Vladimir Nagorny: With Moratorium Lifted, Ukrainians Will Refrain From Selling Land Shares

Vladimir Nagorny, Head of the Land Policy and Property Relations Department at MHP
Vladimir Nagorny, Head of the Land Policy and Property Relations Department at MHP

The Head of the Land Policy and Property Relations Department at MHP Vladimir Nagorny considers that Ukrainians will not head into selling their land shares after the moratorium on farmland sale is lifted and he explains why.

Will Ukrainians sell land?

To be honest, I think they won't. At least, I personally have such expectations. Not without exceptions, of course. Some will still sell their land shares, but it will not be in the volumes (10-25% of all land) expected two or three years ago. Let's try to find out if the owners of shares will be willing to sell them.

Related: Factors That Form Farmland Prices in Ukraine

Farmland in Ukraine

Whom does the land belong to?

The vast majority — 70-75% — are rural residents. Their average age is 55-65. The rest 25-30% are mainly people of 45-55 who do not live in the area of the land share (urban residents, people working abroad, etc.). Accordingly, the main group, whose decisions will affect the quantitative indicators of land sales transactions, consists of mature and elderly local residents. Officially, the retirement age in Ukraine is 60. In reality, a small part of rural residents has sufficient working capacity at this age.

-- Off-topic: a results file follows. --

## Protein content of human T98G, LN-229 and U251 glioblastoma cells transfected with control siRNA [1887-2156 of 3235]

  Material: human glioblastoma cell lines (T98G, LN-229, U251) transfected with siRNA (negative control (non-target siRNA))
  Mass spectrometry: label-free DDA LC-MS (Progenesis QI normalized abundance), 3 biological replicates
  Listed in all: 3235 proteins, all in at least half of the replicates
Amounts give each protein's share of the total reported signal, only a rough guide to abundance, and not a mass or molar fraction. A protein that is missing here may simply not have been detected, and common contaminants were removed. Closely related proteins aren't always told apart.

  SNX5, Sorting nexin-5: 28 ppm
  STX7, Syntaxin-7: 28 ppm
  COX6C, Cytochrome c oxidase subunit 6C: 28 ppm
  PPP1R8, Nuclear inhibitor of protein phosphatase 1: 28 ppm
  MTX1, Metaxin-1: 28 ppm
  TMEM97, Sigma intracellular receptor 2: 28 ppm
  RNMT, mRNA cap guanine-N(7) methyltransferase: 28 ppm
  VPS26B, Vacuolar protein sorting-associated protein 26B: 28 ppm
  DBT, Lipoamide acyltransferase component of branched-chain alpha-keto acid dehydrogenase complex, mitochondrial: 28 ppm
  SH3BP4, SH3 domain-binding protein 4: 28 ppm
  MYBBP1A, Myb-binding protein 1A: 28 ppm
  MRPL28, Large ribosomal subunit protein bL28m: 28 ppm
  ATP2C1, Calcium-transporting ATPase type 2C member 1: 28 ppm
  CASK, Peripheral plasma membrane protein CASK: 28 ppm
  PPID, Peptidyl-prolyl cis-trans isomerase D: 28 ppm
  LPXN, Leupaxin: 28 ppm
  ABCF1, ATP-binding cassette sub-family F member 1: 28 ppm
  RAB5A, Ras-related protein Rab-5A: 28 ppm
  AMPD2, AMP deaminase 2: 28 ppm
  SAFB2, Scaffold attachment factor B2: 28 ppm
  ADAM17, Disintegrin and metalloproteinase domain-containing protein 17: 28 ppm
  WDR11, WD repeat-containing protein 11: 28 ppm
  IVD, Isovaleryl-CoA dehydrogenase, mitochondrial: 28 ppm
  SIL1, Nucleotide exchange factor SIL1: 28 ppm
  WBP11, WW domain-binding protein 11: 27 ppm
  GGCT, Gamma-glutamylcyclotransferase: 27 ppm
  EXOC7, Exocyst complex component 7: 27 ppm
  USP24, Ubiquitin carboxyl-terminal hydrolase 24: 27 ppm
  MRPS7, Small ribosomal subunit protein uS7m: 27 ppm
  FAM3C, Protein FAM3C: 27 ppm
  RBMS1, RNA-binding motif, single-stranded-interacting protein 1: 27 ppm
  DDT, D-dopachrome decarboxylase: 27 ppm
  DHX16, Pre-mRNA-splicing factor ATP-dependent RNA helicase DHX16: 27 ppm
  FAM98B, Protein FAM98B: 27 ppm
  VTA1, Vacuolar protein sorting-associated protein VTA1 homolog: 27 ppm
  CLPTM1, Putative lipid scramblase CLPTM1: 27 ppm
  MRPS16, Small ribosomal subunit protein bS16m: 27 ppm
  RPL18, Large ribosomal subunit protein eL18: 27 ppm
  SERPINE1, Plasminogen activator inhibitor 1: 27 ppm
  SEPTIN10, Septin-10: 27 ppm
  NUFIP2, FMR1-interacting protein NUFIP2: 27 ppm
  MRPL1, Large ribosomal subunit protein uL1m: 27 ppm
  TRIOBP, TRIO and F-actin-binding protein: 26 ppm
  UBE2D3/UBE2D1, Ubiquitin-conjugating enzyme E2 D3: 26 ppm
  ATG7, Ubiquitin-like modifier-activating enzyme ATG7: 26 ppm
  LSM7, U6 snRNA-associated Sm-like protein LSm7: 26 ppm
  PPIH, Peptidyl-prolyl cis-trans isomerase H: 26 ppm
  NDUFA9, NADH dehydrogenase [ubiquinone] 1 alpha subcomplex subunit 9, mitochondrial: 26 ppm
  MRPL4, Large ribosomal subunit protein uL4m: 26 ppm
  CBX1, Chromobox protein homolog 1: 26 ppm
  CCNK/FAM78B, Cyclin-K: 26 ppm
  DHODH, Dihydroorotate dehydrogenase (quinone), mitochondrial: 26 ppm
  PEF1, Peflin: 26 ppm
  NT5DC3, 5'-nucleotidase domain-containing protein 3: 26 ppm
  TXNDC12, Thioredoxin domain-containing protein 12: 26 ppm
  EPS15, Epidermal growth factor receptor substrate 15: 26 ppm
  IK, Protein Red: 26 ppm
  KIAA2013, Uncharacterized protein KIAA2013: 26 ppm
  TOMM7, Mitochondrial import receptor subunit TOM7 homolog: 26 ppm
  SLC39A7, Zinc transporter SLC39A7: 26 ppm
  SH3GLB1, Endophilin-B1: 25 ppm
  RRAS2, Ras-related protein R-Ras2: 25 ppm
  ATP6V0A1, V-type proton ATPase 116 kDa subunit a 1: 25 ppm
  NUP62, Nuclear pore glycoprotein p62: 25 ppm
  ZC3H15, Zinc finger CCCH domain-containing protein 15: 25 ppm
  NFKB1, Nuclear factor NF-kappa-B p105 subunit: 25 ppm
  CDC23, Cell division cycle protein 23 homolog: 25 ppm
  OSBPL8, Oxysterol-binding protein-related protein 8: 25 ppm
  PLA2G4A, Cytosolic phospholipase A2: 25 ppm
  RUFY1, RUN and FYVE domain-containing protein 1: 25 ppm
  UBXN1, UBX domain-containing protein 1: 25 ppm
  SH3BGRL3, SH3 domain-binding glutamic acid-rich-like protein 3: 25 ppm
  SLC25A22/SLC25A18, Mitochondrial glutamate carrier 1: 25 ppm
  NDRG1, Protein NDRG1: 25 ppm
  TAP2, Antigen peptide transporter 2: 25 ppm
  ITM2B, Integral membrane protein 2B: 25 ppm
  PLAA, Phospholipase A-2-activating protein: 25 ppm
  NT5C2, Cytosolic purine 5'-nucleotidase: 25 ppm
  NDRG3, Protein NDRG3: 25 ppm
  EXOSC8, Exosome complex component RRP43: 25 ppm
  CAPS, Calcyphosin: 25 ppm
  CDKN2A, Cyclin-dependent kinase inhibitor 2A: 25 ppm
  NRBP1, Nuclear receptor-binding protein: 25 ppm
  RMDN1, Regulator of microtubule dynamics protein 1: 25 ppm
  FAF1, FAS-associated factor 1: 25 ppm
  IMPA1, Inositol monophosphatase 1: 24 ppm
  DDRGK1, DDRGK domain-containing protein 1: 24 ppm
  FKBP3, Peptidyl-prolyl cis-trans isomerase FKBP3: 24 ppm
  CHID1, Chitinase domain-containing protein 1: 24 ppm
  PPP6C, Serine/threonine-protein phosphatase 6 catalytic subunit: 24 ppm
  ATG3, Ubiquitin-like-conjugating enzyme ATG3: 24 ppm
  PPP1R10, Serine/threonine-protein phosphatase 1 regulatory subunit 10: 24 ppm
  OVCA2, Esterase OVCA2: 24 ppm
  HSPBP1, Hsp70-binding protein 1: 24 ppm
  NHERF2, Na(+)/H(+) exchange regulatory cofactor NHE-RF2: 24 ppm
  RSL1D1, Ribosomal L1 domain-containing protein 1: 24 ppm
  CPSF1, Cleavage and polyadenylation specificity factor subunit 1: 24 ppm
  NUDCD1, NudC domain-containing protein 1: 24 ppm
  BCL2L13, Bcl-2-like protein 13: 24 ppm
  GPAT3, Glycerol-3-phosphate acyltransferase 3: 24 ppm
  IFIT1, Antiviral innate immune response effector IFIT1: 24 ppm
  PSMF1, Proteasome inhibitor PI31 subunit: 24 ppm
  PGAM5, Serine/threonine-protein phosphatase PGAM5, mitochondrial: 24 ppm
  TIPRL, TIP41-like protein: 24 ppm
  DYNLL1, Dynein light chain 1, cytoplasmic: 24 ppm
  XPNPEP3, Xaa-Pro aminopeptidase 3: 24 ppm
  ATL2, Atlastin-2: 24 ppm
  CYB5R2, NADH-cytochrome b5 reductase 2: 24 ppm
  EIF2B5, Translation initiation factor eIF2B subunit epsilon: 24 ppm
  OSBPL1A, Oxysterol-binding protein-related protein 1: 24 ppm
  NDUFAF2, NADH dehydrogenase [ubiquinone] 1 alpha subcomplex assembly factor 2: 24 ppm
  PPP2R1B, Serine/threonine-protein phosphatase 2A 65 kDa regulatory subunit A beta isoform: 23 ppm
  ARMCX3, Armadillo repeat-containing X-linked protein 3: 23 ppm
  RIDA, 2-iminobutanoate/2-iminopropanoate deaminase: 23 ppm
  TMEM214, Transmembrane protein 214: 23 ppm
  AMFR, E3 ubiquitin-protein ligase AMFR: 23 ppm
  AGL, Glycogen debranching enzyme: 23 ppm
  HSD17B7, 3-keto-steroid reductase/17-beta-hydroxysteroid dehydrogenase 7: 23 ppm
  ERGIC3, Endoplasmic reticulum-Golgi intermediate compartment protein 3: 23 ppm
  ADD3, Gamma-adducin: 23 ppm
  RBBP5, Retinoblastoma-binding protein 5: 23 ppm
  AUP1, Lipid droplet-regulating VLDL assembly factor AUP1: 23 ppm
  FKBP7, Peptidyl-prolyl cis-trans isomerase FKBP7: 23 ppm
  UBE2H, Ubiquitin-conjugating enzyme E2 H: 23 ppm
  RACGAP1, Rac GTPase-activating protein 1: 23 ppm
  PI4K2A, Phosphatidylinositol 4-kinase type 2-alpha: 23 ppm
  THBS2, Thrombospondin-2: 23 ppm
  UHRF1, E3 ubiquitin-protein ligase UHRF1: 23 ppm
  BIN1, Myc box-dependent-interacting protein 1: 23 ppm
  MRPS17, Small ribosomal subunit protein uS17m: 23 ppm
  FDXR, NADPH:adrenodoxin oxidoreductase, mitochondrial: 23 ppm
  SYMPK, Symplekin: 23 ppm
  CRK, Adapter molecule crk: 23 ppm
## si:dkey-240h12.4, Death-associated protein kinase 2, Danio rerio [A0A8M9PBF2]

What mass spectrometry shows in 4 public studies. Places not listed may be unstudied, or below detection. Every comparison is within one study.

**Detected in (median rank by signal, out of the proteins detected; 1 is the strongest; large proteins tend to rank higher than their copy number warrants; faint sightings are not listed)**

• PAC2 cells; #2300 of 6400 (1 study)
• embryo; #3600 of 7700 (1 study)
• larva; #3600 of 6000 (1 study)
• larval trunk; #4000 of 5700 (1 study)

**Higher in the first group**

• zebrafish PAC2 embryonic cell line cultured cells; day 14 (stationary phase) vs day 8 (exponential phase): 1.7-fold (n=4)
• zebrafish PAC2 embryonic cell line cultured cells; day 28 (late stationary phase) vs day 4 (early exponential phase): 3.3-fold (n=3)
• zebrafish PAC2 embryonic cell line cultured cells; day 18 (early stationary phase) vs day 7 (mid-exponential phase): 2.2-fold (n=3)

General information on land in Ukraine (click for full resolution)

These people need income to meet their vital needs. The average salary, according to the State Statistics Service, is close to UAH 9750. It is obvious that in rural areas it is much lower (approximately, twice as low) or there is no possibility to earn at all. At the same time, the income of a rural resident is often not a salary, but pension and land share lease payments.

According to the Pension Fund of Ukraine, as of January 1, 2020, the average pension payment was 3082.98 UAH/month. Of course, when one talks to rural pensioners who worked in agriculture, rarely does he hear that they receive such amounts. Most of them receive a close to the minimum pension, which is currently 1712 UAH/month or 20.5 thou. UAH/year.

Rural resident in Ukraine

In developed agricultural regions, the amount of rent after-tax for personal income is UAH 3.5-4 thou. per hectare or UAH 8-9 thou. per land share. Just think about it: the average villager receives 45% of his annual income from a leased land share. I think this needs no explanation that 45% of annual income is of great importance for a person with a low level of work ability living at the edge of poverty.

It is the importance of land in the life of an average owner that will be the factor why Ukrainians will not sell their land shares, as the owners are largely financially dependent on this property.

Surely, it is undeniable that some owners have a desire to sell their land. But I will still undertake to project that in the first period after the lifting of the moratorium (2H of 2021 and 2022) the decision to sell will be made by no more than 3% of the owners. This will barely have a tangible impact on land use relations in Ukraine.

Vladimir Nagorny, Head of the Land Policy and Property Relations Department at MHP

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